How Liability Minimization Can Protect Your Business
There are a myriad of ways in which your company can experience losses besides having an unprofitable year. A client, vendor or employee could file a lawsuit against you for something you never even thought to worry about. Liability minimization is the process of taking steps to limit financial risk in the event something goes wrong. These steps include maintaining insurance coverage, putting procedures in place to limit financial exposure, and determining the optimal way of forming your organization.
Without professional liability insurance, a mistake could put a professional services firm out of business. For example, a structural engineer is responsible for making sure that architectural plans are structurally sound. If the building subsequently collapses, the engineer will likely be held responsible unless they can prove otherwise. However, with professional liability insurance in place, the firm would only be liable for the deductible on the policy, assuming the limitation on the coverage is enough to pay for the damages. Higher limit policies are available, but the cost of coverage rises along with the limits. The important thing is to have policies in place to minimize your company’s financial risk.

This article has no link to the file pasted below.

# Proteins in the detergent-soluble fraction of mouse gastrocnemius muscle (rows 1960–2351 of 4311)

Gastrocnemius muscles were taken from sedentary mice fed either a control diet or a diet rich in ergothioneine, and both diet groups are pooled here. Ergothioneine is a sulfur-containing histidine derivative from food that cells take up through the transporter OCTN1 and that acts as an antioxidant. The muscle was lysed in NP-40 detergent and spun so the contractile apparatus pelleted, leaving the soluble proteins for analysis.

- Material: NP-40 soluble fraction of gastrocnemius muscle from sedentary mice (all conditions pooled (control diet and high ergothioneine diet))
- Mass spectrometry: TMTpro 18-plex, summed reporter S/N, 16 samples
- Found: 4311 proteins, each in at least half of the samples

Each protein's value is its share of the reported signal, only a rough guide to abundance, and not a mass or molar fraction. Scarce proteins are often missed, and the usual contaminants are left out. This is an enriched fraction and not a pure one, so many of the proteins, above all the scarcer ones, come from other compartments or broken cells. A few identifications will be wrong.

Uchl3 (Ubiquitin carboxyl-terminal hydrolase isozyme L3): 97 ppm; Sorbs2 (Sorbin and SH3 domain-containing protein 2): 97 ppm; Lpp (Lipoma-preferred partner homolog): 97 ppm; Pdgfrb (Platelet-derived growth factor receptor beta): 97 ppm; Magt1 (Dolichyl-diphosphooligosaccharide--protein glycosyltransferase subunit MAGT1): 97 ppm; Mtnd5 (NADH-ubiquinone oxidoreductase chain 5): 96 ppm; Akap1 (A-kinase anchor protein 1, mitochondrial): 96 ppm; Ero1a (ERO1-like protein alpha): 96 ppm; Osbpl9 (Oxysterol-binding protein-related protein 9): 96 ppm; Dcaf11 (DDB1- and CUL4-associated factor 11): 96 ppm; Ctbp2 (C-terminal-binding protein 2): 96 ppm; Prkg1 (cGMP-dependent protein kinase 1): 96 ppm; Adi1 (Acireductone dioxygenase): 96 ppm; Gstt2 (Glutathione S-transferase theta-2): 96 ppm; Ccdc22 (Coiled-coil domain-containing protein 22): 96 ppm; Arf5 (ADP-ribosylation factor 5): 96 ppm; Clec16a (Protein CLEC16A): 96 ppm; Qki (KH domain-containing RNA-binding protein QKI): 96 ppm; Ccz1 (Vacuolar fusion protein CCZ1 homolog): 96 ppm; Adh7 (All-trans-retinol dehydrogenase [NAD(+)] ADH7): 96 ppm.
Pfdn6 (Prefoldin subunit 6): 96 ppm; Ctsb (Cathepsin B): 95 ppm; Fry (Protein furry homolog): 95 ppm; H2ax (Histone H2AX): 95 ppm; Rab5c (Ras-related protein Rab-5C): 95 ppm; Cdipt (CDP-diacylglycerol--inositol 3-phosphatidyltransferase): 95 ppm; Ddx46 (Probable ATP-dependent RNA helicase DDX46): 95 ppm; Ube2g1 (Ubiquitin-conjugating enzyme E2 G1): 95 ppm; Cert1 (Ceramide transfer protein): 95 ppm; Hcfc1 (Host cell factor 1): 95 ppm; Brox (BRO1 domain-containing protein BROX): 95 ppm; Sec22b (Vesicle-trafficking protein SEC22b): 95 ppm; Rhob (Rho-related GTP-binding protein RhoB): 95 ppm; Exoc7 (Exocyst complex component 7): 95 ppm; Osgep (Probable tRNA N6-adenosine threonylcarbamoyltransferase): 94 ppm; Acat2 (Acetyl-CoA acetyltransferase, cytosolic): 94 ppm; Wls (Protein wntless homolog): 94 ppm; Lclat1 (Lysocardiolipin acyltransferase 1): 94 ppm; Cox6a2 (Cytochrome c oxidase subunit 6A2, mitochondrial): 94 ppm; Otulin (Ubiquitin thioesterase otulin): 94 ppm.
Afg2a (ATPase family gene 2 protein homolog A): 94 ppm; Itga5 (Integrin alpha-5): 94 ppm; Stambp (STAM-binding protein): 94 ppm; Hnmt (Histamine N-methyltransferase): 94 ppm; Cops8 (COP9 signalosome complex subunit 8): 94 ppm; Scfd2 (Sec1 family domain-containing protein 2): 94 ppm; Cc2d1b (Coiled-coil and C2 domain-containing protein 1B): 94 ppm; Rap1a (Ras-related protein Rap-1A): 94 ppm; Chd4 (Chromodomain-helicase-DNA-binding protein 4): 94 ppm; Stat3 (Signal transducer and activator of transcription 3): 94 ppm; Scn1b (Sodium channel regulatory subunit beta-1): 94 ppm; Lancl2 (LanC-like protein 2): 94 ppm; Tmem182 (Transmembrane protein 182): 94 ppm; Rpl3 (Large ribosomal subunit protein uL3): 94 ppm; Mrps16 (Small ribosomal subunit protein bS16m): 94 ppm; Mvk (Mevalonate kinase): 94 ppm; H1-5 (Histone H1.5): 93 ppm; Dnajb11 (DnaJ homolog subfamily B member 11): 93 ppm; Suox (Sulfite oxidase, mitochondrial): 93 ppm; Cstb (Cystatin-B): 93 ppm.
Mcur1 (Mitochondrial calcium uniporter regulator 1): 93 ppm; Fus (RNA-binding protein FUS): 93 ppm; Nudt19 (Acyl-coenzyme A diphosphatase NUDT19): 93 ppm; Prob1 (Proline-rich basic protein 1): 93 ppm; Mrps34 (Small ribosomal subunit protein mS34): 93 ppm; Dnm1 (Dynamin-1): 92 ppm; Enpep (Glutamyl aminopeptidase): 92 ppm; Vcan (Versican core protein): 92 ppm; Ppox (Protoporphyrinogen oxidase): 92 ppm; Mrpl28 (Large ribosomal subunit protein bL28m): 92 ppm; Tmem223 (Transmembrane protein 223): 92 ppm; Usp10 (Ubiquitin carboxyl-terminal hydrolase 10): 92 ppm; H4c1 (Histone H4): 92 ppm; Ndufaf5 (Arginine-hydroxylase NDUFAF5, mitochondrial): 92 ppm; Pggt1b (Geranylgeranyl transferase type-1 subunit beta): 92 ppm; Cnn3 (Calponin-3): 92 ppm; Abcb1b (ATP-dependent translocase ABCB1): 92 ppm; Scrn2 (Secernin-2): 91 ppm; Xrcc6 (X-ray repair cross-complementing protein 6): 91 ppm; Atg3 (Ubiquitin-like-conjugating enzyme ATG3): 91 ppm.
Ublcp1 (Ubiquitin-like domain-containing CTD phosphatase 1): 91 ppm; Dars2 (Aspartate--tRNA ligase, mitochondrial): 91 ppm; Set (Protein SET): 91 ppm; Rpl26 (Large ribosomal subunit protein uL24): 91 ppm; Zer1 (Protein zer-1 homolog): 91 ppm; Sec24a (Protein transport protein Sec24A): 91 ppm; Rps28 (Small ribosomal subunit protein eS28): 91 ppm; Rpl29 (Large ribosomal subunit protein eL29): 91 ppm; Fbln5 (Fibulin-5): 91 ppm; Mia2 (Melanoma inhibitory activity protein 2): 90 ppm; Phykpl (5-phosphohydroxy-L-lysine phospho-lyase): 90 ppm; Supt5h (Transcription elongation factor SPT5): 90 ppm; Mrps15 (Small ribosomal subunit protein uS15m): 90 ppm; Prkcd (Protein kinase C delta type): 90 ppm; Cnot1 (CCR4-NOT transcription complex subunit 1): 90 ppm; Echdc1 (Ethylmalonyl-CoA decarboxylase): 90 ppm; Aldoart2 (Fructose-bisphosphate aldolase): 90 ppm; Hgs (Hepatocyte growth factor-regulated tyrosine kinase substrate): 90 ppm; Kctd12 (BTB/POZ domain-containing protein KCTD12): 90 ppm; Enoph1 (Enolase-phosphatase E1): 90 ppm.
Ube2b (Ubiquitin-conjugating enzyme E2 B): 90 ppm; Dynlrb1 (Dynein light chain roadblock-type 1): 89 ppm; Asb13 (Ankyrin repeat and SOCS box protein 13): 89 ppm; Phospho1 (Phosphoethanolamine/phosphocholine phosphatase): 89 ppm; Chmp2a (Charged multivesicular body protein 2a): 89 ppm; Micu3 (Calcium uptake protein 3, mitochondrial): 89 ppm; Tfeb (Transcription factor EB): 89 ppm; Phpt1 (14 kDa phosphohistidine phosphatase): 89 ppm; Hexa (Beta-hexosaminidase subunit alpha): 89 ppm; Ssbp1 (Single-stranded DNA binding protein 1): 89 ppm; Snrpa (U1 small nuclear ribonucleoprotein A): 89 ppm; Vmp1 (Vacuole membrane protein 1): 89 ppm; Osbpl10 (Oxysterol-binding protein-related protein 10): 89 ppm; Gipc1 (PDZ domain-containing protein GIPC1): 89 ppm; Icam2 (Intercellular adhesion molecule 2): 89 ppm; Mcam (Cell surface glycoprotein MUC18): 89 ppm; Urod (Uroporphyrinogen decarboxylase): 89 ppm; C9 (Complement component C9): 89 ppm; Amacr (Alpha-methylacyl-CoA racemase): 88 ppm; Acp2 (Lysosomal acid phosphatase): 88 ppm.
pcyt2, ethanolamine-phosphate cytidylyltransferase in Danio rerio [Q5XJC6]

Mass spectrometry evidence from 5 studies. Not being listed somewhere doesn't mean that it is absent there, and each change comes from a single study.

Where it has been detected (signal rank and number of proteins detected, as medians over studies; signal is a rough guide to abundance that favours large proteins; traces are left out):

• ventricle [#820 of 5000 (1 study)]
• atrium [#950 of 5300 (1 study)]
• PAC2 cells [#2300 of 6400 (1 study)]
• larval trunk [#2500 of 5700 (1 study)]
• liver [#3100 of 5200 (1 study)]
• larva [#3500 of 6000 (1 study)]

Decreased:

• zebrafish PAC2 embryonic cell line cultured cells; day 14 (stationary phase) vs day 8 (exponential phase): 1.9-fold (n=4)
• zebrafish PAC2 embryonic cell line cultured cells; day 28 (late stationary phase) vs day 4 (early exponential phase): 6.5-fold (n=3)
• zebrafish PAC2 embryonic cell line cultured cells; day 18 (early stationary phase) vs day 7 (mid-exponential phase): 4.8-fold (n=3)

Policies and Procedures
Employment law gets more complex every year, and with it come new ways for employees to bring a suit against your company. For example, some 401(k) plans require employer match funding no later than the end of the month in which the employee made their contribution. If those funds are not submitted on time, the employee may demand the money their investments could have made in the interim. In this case, you could minimize liability by putting the appropriate procedures in place to ensure the funds are submitted on schedule.
Employment practices can also keep you out of trouble by, for example, ensuring that your company follows documented anti-discrimination and anti-harassment policies. Make sure you have a written complaint procedure for employees to follow. Provide your supervisors with the training they need, and address employee problems quickly.
There are many ways in which to minimize owners’ liability having to do with the business structure itself. In general, owners of corporations or LLCs are protected from personal responsibility for the company’s liabilities, though there are exceptions. A company’s structure can get very complicated, but in most cases, the goal is to limit owners’ liability.
You may want to contact a business attorney, such as an asset protection lawyer from Bott & Associates, LTD., for advice about these and other ways to protect your company through liability minimization.